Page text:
A pair of camouflaged C8 Corvettes are caught driving through heavy snow outside San Diego.

It never rains in Southern California, but singer Albert Hammond never mentioned snow in his 1973 hit. So, you can imagine the surprise for the folks from Chevrolet when they headed out for a long test drive of mid-engine C8 Corvette prototypes through the mountains outside San Diego only to be greeted with lots of the white stuff drifting down from leaden skies.

That clearly didn’t stop them from continuing their test drive, which was good news for us – thanks to the quick thinking of TDB friend and videographer Tom Voelk. He also was caught in the snowy weather on a long drive route testing another manufacturer’s vehicle when the convoy of Corvettes shot by. He grabbed one of his cameras and started shooting.

Mssr. Voelk was kind enough to provide us with some still shots from the serendipitous shoot, and if you’d actually like to see the mid-engine Corvette C8 in action, you can check out his Youtube post by Clicking Here.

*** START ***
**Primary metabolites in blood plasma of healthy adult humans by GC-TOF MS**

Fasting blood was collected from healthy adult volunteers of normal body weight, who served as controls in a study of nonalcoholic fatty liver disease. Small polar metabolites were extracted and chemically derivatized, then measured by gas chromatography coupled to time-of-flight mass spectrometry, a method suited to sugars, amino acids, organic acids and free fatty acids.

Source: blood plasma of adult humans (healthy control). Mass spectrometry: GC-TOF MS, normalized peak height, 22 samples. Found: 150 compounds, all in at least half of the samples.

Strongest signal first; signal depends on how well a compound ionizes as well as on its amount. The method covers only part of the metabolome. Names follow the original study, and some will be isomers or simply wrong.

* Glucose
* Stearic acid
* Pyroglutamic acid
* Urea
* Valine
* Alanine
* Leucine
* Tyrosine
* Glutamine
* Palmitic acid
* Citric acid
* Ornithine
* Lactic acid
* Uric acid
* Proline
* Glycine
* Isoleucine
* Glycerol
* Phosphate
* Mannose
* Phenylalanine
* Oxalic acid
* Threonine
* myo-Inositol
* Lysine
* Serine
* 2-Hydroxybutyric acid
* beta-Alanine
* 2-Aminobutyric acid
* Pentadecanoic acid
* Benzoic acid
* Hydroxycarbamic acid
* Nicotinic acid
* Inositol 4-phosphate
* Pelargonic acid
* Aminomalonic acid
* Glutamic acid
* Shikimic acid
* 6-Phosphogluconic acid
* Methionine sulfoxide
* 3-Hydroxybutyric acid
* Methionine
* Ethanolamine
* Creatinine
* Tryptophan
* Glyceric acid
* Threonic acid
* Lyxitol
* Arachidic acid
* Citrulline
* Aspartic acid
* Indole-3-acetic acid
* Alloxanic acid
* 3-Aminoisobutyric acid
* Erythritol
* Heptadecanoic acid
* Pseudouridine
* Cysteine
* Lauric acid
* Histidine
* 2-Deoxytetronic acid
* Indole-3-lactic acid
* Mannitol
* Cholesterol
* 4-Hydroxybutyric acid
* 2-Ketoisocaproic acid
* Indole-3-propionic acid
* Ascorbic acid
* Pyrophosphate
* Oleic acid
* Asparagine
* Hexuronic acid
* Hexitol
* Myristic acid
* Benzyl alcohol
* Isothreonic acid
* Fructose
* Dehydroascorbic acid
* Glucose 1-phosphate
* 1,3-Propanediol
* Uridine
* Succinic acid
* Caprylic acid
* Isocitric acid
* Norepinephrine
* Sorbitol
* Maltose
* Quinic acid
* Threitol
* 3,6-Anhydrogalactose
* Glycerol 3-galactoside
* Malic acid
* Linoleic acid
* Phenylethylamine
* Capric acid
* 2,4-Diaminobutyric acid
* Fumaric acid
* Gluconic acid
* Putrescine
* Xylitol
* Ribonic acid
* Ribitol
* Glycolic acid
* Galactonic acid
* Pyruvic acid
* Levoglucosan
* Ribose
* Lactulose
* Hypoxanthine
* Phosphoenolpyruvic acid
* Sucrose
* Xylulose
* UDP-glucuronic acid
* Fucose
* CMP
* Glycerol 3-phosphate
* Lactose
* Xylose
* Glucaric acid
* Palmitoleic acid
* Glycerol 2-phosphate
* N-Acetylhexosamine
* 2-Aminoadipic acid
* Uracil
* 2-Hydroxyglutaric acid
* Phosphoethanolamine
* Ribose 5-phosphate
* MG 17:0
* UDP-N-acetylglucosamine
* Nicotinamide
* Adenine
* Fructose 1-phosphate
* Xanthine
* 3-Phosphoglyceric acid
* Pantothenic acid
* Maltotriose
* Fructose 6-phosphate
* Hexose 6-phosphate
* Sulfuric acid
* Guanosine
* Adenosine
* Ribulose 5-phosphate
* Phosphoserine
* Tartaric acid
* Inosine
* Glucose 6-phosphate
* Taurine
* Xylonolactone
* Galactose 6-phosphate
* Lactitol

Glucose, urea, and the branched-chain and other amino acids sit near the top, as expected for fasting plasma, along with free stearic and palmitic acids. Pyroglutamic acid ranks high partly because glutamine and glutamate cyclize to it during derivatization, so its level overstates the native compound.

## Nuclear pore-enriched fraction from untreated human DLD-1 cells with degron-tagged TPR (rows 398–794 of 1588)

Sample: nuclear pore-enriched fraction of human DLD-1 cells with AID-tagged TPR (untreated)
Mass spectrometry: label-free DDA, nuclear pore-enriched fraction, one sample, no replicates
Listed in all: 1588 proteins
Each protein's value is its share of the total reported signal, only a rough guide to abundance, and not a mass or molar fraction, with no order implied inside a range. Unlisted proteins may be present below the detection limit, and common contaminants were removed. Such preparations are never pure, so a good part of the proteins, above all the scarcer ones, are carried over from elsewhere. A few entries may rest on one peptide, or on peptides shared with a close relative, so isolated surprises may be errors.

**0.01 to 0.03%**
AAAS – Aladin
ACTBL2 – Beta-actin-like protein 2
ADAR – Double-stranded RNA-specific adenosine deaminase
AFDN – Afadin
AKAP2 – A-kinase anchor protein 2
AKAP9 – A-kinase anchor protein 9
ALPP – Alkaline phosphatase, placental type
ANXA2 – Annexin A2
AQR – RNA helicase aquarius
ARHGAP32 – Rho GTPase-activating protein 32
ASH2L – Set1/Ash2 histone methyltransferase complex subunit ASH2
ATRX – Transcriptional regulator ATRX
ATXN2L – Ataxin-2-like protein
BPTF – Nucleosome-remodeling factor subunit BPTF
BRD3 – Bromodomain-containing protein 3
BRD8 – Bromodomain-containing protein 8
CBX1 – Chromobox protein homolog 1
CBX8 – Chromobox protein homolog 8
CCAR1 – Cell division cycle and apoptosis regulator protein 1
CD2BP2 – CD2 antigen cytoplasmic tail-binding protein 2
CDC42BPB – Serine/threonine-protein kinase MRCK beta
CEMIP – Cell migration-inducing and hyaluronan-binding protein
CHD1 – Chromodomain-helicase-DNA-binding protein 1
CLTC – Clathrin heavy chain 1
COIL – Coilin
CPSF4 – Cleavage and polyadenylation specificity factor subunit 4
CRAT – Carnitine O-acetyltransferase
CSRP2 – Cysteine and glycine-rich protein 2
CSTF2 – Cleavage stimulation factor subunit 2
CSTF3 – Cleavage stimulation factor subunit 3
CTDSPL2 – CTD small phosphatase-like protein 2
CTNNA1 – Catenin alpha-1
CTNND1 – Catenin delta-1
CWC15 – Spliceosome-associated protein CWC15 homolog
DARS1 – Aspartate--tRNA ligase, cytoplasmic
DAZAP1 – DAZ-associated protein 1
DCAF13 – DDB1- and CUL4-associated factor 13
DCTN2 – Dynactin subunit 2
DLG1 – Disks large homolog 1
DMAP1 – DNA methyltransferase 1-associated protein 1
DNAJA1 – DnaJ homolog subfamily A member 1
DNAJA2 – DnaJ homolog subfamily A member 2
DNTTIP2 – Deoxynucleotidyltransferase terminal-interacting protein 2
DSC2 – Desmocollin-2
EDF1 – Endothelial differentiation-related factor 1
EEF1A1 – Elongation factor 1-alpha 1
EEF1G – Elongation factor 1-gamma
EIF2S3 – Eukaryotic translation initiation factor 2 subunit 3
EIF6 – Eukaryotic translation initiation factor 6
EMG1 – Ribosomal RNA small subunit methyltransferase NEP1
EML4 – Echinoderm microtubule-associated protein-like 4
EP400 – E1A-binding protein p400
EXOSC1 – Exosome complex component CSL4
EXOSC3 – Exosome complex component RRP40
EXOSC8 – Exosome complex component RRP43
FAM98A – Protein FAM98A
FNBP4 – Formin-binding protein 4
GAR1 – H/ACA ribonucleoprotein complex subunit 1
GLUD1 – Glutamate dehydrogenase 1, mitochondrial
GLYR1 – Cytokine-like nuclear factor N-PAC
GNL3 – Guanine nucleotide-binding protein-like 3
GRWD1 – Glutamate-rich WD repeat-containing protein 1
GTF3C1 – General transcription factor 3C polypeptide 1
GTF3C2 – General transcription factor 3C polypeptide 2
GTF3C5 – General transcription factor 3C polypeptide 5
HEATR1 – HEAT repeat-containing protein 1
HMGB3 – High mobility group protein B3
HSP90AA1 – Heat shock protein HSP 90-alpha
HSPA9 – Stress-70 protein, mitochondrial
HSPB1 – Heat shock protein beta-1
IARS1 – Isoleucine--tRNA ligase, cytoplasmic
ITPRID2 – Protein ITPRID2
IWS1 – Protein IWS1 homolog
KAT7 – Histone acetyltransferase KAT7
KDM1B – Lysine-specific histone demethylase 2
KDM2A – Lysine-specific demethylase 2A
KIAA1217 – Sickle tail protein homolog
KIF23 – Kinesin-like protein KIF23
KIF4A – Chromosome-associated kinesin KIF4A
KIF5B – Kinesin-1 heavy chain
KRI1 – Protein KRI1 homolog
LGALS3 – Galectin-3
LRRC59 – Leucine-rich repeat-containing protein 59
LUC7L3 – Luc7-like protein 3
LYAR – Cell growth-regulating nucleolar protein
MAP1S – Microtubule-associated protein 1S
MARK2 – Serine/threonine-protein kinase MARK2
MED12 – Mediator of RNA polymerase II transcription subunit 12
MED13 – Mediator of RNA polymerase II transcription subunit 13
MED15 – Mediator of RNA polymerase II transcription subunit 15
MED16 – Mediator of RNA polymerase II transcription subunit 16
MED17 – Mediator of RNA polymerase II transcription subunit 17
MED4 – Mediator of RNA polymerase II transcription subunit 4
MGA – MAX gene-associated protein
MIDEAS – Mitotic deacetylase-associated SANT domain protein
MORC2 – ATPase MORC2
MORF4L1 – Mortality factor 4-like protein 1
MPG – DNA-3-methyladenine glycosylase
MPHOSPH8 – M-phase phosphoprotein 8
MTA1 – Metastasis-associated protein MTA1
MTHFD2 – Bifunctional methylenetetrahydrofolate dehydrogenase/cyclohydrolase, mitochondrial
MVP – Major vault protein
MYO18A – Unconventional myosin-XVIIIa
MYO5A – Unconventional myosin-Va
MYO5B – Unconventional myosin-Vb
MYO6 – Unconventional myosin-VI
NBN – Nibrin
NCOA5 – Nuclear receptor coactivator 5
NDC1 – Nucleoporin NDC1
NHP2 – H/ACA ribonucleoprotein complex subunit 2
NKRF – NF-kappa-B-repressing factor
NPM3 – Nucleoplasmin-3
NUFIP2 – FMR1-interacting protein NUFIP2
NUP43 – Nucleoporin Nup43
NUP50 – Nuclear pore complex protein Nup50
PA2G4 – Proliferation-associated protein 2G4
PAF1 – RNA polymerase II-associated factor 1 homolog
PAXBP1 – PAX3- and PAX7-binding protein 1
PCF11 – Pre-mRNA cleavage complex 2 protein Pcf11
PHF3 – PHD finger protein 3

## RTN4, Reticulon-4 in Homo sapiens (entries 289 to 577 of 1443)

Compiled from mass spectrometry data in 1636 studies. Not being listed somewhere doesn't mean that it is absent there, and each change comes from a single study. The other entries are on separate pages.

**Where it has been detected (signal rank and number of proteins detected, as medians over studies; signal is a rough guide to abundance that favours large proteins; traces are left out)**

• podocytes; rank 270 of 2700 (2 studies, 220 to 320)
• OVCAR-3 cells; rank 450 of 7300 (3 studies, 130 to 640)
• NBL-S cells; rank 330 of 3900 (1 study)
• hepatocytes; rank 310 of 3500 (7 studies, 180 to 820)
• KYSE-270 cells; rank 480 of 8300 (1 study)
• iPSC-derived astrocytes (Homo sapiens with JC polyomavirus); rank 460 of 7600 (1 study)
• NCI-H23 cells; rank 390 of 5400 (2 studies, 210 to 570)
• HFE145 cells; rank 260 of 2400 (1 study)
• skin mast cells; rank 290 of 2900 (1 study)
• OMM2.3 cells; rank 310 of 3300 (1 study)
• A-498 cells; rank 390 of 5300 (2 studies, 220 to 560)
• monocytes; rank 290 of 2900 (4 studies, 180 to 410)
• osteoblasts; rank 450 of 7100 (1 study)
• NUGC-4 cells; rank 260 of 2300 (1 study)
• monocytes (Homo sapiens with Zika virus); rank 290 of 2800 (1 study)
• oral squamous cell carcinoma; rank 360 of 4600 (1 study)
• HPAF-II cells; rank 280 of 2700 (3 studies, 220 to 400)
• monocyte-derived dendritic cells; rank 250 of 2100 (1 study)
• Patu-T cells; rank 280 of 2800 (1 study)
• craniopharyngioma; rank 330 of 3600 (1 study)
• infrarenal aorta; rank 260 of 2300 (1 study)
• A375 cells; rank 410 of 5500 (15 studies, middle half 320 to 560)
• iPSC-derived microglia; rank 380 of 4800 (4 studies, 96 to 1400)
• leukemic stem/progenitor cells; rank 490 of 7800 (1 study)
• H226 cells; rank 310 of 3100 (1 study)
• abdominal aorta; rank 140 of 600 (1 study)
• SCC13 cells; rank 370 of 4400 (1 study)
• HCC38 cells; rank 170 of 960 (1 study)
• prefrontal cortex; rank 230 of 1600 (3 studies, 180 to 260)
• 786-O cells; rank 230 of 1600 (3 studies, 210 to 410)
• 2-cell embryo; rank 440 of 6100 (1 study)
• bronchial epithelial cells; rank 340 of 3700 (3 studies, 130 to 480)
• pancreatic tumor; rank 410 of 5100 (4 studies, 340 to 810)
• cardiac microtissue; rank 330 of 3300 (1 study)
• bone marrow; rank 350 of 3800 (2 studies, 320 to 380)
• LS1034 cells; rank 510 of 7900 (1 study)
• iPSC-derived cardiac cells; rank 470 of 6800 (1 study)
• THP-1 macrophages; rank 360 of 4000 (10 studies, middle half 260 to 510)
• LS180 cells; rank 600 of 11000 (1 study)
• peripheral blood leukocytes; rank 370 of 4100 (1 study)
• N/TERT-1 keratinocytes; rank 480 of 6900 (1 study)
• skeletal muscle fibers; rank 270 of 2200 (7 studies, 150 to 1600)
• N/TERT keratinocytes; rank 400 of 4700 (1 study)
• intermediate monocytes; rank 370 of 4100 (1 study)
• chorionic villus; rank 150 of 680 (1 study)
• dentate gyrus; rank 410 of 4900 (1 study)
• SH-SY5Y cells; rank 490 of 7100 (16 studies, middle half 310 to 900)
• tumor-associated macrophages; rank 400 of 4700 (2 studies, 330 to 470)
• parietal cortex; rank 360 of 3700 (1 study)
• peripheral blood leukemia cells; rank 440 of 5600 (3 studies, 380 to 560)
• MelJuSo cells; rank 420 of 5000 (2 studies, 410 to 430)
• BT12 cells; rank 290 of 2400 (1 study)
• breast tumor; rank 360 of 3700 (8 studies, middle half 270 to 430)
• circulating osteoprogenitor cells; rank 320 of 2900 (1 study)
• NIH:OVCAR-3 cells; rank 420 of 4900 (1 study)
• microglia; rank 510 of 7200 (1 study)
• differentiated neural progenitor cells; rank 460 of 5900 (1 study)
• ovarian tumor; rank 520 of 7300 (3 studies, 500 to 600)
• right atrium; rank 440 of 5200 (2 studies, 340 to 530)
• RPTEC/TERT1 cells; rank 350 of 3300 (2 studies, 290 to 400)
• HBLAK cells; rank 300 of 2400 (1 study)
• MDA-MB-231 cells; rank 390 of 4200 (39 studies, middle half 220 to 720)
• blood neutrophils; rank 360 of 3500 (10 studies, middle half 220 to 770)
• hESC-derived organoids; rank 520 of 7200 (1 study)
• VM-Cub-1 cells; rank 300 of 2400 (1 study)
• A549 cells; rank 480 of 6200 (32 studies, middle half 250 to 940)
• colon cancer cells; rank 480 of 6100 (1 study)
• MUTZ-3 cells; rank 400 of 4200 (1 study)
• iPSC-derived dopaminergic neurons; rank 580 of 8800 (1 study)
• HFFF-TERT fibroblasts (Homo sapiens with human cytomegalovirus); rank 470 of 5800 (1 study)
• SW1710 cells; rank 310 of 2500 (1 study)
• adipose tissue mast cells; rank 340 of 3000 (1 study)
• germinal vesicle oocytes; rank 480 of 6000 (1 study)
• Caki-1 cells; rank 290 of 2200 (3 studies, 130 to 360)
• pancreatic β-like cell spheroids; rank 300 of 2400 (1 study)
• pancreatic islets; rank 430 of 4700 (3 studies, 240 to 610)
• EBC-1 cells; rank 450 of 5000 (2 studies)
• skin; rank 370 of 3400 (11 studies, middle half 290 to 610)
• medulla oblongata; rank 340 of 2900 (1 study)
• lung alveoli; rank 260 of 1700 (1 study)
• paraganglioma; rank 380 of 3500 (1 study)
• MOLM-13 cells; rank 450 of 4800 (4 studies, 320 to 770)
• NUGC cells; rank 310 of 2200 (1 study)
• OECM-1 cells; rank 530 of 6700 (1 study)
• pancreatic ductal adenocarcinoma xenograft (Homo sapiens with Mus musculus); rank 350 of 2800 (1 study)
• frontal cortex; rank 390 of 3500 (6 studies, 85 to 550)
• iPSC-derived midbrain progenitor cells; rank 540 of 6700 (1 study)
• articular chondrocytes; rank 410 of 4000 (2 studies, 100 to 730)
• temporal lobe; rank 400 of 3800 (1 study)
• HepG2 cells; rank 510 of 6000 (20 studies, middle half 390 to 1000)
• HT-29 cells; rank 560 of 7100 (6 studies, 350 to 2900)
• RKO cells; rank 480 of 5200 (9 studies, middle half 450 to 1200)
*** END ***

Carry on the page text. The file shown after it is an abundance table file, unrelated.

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Tom provided a few third person details on his chase, noting he was “in the San Diego, California area shooting a review of the third generation Kia Soul when he spotted two C8 mid-engine Corvettes in camouflage streak by. Hopping into the Kia, he and his drive partner thought they would snag a few iPhone shots. Then they looked behind themselves and found that three C8s and a Porsche 911 were following them in the snowy conditions. Voelk jumped into the back seat, pulled his Sony DSLR from the cargo hold and shot the cars in action.

After decades of stop-and-go efforts, GM is expected to formally unveil the C8 this spring.